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Traditional sourdough (70% hydration)

Delicious sourdough with a beautiful crust. Made of organic malted brown flour and organic wholemeal rye starter.

  • 500g of organic malted brown flour
  • 300g of rye sourdough starter (I also tried to go for a standard 20%, e.g. 100g, however the results were not as good as using 300g of the starter)
  • 10g of salt (2% of the flour mass)
  • 350g of room temperature ale (70% of the flour mass)

This is a relatively low hydration recipe therefore I prefer using a quick method.

Begin with adding the starter, beer and salt. Mix the components with a spatula for a couple of minutes until the starter is well diluted. Add the flour and mix it in a bowl for a couple of minutes till it absorbs all the liquid and creates a consistent mass. Cover the bowl with a damp towel or (my preference) a shower cap and leave it to rest for 10 min.

Take the dough from the bowl and start mixing. For this recipe I will use a traditional mixing technique (one or two handed based on your preference, but no ‘slap and fold’ or ‘stretch and fold’). Normally it takes 15-20 min to mix. I keep using a windowpane technique to check the readiness of the dough (for those who are unaware of the windowpane check this link from 4:00 to 4:40 min.

Once you are happy with the condition of the dough, put it back into the mixing bowl and let it ferment. Previously I was following a rule of 3ish hours to ferment. However later I realised that this could be a hit and miss based on your flour, room temperature, activity of the starter, etc. I prefer now to control the rise by checking a volume increase of the dough. A bowl with volume measurements can come in handy for this. An increase in volume by 75-100% is sufficient to start the next step – proving.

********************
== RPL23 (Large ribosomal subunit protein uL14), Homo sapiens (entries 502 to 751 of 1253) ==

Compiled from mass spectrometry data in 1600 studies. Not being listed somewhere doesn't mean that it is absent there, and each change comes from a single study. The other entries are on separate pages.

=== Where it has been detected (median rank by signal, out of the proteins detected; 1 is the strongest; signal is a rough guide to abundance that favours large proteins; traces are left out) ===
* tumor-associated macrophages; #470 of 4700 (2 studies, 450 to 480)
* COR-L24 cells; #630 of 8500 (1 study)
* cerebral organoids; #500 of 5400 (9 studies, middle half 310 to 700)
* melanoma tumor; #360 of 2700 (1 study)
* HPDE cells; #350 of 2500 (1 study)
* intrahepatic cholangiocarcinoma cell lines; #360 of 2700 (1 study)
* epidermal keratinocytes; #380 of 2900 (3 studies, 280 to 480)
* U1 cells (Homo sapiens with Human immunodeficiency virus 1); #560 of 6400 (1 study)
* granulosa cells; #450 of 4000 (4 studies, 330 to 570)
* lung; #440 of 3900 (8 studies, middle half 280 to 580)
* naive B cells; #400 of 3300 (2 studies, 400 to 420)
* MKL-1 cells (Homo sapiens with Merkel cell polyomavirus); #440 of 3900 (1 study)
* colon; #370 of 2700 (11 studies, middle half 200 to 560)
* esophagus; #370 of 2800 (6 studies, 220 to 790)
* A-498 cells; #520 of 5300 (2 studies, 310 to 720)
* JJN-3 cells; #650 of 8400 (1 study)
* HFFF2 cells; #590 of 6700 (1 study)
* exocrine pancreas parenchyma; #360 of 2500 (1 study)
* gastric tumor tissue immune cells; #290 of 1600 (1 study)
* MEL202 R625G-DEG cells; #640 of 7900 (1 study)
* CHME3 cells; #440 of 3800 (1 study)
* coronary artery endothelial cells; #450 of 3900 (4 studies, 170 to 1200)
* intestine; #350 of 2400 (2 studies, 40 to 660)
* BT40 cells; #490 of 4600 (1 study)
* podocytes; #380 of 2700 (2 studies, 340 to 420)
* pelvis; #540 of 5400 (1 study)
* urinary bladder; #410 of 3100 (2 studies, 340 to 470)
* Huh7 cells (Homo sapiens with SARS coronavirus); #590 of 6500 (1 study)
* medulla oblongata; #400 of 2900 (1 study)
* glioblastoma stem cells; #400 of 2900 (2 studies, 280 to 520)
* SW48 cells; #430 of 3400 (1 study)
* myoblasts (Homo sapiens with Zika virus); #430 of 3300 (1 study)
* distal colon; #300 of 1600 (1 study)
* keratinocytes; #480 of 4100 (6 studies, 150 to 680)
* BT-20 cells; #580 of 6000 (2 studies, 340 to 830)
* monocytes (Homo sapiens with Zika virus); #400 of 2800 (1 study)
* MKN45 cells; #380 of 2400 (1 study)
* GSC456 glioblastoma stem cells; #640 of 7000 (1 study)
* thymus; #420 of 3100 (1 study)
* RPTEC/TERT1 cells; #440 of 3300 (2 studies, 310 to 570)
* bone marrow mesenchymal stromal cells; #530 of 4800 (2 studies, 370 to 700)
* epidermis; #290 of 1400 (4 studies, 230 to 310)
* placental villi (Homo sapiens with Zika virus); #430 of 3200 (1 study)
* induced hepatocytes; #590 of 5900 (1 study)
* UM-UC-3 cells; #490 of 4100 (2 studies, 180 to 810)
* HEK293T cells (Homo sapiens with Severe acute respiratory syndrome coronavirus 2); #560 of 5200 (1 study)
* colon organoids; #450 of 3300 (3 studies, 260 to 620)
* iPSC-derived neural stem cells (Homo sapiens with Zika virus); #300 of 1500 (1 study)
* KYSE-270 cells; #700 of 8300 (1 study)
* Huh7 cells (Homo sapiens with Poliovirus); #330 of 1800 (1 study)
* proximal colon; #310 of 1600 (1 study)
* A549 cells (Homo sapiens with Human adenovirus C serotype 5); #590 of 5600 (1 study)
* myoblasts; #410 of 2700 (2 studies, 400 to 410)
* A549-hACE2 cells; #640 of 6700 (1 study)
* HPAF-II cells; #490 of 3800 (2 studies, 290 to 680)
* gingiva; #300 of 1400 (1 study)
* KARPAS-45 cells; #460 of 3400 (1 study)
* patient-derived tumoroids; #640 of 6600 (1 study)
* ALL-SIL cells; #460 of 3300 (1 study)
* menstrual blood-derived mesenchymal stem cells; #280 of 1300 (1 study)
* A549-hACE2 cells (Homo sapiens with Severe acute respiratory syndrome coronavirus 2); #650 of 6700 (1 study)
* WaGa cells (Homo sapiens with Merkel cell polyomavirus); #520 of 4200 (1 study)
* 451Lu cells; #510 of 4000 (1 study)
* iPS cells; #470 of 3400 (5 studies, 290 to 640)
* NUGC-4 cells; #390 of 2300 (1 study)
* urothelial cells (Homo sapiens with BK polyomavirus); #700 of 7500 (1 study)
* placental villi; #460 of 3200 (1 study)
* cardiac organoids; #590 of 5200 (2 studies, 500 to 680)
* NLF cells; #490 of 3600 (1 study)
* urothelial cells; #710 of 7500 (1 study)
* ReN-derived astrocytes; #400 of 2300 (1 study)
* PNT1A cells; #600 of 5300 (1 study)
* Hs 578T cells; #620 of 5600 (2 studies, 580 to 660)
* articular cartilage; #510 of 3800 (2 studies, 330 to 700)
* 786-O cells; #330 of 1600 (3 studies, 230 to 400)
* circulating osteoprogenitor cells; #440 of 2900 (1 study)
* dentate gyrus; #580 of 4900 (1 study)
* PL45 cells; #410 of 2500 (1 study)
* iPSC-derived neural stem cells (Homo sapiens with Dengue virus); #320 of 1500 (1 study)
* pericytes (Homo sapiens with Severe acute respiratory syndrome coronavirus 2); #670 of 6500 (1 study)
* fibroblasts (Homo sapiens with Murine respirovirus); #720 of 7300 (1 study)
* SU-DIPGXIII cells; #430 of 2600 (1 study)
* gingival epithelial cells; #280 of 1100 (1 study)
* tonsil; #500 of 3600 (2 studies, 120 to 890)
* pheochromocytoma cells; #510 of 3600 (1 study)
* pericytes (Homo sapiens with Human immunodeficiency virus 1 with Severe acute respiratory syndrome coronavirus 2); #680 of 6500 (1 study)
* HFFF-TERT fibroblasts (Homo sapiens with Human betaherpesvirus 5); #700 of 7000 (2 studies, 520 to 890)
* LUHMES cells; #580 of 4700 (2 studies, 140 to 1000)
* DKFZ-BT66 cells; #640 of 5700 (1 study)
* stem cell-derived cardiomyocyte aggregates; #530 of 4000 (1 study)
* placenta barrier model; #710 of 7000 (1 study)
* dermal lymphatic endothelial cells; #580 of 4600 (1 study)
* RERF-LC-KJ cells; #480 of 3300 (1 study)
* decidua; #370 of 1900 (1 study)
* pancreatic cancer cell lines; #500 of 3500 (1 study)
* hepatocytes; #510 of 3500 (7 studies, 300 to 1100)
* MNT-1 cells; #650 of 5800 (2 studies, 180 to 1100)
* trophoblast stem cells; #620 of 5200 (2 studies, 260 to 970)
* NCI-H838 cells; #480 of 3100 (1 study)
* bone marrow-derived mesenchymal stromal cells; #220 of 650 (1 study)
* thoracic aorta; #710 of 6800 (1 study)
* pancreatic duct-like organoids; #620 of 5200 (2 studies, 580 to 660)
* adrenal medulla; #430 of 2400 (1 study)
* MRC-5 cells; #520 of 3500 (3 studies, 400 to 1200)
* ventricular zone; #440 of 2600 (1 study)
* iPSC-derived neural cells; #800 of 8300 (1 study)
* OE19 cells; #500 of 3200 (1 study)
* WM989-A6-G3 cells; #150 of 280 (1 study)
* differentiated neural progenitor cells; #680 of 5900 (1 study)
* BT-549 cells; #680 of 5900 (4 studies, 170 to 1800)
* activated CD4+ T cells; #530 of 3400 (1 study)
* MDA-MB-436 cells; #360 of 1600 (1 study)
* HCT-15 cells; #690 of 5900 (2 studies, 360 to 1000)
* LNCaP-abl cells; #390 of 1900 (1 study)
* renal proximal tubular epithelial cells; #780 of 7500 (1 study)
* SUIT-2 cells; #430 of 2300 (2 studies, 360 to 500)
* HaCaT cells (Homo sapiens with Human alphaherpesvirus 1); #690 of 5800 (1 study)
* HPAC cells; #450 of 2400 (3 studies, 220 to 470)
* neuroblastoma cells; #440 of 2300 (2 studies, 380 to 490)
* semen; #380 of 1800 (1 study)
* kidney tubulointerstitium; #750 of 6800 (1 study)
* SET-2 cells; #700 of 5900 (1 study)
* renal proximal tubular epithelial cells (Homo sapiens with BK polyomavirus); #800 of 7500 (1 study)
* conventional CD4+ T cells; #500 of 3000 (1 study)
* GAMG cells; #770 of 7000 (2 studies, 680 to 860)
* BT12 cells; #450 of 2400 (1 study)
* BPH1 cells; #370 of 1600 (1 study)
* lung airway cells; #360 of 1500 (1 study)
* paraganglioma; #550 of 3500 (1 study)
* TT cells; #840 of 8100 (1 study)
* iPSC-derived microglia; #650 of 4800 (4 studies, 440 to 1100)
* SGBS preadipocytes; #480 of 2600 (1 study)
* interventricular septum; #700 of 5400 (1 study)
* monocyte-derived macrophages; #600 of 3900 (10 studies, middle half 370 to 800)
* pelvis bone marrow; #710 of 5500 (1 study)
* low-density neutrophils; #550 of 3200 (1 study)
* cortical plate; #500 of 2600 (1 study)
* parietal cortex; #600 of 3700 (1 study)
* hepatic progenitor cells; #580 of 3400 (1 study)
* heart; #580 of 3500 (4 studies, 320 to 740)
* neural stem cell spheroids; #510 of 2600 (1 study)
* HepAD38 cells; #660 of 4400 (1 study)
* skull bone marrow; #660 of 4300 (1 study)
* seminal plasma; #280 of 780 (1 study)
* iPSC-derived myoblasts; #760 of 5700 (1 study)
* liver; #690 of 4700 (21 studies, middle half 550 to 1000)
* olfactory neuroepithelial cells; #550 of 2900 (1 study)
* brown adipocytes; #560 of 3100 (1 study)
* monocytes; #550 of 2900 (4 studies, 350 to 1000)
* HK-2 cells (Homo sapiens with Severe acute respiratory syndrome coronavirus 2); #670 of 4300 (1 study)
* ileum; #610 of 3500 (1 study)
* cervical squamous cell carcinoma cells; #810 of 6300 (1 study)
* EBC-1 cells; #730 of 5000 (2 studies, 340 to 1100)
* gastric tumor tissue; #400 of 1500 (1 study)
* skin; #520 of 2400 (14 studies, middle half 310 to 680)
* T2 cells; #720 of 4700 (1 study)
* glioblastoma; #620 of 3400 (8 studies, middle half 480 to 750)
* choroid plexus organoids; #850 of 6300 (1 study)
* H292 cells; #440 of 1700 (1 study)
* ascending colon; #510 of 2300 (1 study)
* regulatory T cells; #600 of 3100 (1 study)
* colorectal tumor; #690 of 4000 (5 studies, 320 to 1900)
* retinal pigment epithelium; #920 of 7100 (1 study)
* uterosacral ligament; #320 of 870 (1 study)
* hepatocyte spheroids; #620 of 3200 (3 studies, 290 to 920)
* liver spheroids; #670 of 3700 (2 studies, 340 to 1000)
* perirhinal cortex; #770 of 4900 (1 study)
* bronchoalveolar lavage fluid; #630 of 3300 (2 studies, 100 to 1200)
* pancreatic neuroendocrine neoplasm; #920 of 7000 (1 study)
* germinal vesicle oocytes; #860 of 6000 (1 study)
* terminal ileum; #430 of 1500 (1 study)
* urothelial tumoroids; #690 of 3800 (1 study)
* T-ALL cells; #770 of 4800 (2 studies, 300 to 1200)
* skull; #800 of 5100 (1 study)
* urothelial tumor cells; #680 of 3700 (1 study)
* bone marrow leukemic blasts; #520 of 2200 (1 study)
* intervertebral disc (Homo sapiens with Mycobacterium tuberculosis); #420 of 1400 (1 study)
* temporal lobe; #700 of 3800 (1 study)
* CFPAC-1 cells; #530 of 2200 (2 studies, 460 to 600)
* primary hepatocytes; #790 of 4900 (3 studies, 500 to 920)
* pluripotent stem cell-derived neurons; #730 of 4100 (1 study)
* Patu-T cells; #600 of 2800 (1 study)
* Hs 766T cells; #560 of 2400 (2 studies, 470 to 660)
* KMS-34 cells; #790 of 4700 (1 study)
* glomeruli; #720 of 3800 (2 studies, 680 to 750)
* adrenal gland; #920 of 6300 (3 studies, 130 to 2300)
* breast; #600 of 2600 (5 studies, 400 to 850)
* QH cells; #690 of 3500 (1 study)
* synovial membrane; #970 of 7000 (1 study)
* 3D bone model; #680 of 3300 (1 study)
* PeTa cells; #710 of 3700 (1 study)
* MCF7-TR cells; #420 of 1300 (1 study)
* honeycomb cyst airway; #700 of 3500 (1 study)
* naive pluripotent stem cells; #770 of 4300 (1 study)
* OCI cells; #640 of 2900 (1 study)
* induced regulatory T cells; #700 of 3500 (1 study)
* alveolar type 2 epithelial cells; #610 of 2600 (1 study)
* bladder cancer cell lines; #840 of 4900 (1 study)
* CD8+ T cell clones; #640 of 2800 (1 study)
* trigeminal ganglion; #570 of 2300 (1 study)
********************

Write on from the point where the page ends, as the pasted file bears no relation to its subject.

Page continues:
Put the dough from the bowl onto the work bench, knock the air down and shape it into a ball and add some dough tension. Put the dough into a proofing basket and let it to sit on a bench for another 2-3 hours until it passes a poke test (I suggest to watch this video for the poke test or put it into a fridge overnight (my preferred method, so that I can bake bread in the morning prior to a busy office day).

Once the dough is proved, preheat your dutch oven and bake it for 20-30 minutes with the top on, and then for 30 min with the top off.

One more tip: If you are using a pyrex casserole instead of a dutch oven, after you complete baking switch off the oven and let the bread rest in it with the top off for another 20 minutes. This will improve the crust.

Enjoy your baking experience and beautiful and flavoursome loaf.